|Cherbabaev Berdî (scriitor turcmen)|
|Kerbabaev Berdy (Turkmen writer)|
|Кербабаев Берды (туркменский писатель)|
|Kerbabaev Berdy - Turkmen writer|
| Kerbabaev, Berdy
Berdy Kerbabaev was born in 1894 into a peasant family of Kouki-Zereng of the Tejen Region. He received a traditional schooling at the village and later at the Bukhara schools. In 1917, he attended the Leningrad Institute of Oriental Studies. His literary career begins in 1923 with the publication of a series of satirical verses on the issues of the day. Kerbabaev contributed to the development of Turkmen literature with his collection of verses entitled, The World of a Maiden (1927), Moving Towards the New Life (1928), and Amu Darya (1931). His other contributions include Reality (1931), the first book of Turkmen essays and short stories the novellas Bairam (1934) and Batyr (1935).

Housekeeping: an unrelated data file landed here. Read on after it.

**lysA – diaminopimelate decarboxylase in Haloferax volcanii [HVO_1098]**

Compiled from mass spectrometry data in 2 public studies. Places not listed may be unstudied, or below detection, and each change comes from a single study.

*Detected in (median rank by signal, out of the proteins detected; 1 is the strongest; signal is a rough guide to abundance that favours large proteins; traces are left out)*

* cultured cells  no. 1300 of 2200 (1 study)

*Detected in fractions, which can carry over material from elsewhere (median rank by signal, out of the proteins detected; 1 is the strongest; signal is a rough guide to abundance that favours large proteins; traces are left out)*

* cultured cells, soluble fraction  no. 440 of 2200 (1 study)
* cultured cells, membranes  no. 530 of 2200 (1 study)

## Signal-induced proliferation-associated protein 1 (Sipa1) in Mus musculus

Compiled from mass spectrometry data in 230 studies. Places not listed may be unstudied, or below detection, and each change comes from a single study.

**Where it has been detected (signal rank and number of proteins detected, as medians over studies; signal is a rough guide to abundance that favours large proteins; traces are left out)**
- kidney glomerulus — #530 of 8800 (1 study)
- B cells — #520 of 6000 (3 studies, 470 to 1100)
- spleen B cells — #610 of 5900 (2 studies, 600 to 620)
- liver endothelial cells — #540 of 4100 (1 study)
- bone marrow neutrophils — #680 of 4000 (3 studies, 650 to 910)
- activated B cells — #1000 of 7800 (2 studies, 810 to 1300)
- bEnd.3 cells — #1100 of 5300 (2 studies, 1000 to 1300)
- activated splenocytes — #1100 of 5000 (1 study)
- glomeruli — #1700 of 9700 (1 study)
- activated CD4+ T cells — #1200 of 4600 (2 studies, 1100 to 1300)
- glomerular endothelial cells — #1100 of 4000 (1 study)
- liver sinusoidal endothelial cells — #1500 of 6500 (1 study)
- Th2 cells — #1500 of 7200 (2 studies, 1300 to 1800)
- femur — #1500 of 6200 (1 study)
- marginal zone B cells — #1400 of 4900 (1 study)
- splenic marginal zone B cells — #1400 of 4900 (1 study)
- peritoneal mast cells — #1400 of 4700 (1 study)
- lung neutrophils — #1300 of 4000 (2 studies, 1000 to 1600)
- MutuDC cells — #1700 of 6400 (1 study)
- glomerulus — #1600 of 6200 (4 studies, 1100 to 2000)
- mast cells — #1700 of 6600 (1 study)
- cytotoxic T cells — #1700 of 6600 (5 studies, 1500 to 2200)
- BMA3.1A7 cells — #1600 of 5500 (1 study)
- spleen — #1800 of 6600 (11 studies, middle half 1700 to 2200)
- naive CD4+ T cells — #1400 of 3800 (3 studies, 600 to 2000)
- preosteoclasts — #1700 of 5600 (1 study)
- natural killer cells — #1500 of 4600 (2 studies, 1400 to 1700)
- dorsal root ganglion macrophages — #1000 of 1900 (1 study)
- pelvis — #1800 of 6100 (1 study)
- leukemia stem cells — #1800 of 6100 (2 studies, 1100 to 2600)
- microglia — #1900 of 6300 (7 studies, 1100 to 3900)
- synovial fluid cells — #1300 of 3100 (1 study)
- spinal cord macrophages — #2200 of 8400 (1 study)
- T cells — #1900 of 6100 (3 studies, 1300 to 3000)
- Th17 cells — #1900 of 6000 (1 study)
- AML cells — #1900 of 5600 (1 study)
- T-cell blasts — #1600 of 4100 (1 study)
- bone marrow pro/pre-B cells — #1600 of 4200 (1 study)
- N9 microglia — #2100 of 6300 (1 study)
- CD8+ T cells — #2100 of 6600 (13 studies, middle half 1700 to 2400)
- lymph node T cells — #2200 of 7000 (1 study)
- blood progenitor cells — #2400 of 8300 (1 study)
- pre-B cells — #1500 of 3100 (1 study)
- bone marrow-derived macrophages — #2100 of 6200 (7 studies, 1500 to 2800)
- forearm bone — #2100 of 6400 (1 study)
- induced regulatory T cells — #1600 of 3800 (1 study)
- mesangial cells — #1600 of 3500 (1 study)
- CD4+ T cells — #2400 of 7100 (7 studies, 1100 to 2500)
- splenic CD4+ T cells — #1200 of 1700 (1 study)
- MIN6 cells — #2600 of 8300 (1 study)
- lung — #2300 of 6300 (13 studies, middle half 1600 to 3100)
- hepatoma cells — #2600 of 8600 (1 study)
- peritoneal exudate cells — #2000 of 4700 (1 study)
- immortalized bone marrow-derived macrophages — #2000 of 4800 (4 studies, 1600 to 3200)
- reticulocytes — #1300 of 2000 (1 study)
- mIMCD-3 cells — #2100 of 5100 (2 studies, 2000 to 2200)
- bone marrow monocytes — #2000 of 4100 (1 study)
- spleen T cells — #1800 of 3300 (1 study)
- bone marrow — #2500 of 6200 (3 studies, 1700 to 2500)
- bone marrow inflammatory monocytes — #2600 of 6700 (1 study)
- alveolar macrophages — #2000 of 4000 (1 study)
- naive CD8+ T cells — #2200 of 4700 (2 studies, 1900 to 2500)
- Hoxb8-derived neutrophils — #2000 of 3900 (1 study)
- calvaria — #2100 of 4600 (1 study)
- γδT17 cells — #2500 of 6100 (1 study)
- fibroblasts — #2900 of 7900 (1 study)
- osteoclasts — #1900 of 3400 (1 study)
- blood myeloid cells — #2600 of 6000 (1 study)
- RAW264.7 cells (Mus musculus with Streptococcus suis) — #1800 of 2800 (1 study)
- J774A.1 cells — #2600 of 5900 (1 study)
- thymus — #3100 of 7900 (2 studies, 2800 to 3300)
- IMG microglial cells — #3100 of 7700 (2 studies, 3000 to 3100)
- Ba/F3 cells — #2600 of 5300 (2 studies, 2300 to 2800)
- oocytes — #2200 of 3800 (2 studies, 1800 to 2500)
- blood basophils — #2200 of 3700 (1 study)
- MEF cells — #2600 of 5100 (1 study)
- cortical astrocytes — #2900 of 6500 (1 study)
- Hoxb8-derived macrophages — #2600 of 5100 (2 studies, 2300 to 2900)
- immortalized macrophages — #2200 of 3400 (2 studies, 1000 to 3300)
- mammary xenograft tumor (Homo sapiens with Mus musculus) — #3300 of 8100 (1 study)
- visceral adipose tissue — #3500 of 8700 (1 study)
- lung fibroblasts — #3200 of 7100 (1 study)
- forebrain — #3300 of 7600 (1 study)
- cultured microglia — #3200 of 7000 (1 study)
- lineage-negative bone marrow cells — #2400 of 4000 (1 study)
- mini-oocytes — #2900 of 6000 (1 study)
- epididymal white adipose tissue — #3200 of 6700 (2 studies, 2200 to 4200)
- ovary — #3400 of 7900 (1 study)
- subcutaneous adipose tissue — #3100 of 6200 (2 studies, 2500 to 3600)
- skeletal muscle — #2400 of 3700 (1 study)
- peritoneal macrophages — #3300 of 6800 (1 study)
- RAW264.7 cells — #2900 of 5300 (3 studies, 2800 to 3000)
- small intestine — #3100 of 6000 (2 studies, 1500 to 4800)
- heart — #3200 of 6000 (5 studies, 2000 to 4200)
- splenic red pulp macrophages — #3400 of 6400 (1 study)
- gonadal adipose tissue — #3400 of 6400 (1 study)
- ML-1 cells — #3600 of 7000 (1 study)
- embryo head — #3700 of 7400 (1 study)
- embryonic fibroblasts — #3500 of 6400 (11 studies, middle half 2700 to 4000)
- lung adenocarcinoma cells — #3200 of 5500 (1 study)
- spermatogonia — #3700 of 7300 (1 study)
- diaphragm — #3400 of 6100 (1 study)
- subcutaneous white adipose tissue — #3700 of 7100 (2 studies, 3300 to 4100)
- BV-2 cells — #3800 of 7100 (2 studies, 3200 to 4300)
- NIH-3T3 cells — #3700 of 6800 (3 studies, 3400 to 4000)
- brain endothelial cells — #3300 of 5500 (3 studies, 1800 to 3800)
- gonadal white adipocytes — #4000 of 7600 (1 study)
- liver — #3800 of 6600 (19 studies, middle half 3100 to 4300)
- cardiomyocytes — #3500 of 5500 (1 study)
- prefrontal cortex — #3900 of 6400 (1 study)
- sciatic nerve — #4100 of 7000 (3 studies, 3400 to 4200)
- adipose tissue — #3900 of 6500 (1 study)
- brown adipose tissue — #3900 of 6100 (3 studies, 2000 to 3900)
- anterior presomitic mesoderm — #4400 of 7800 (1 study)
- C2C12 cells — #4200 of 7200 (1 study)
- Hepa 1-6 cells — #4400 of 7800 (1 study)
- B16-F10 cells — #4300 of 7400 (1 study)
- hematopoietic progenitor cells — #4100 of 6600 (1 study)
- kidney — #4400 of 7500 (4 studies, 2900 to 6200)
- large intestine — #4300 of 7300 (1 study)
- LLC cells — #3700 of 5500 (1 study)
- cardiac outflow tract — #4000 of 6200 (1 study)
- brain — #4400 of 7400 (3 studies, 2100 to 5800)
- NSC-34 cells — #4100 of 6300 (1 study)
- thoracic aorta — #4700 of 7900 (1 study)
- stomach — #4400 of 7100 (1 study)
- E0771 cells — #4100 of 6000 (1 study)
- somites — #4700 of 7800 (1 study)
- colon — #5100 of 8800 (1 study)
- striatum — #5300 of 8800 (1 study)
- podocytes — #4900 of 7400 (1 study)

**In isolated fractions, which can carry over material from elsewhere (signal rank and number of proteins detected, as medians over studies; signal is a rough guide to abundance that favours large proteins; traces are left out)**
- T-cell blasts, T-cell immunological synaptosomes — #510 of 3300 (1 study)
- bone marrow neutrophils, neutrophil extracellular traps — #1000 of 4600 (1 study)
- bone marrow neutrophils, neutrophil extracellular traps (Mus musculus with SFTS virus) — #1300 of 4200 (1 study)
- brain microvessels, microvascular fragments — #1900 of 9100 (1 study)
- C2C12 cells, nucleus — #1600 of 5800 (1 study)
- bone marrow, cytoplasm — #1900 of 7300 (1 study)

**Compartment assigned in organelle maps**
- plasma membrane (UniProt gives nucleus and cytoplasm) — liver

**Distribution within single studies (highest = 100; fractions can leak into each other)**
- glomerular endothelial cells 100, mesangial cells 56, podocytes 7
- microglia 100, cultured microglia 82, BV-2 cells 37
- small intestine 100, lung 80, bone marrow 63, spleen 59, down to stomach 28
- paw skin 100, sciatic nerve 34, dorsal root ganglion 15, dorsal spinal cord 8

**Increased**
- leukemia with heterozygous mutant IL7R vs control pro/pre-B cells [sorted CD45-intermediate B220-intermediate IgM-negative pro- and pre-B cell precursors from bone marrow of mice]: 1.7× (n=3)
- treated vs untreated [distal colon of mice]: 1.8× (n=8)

Kerbabaev's works criticize the traditiona Islamic ways of Turkmen society, promote the emancipation of women so that they can take an active part alongside men in the creation of the new socialist system.
Kerbabaev's novella entitled Kurban Durdy (1942), his poems entitled Ailar (1943), and a libretto called Abadan (1943) were all published during World War II. His novel called Nrbitdag (1957), about the lives of Turkmen oil workers, however, is his most important contribution to the developement of fiction in Turkmenistan.
Kerbabaev is well known for the stories he has written for children. These include At the Border (1955), Batyr (1957), and the novella entitled The Merry Japbacks (1967). This latter, based on a local folktale, deals with the escapades of four mischievous brothers.
Like Abai Kunanbaev of Kazakhstan, Kerbabaev made an attempt to familiarize Turkmen readers of the classical works of Russian and Soviet authors. To this end, he translated such works as Tolstoy's Haji Murat and Anna Karenina, Gorky's Mother and Sholokhov's Virgin Soil Upturned. He has also translated Pushkin's poems, Krylov's fables, and the verses of the Tatar poet Musa Jalil.
Kerbabaev's last major contribution was his A Drop of Water, a Nugget of Gold. Kerbabaev died in 1974.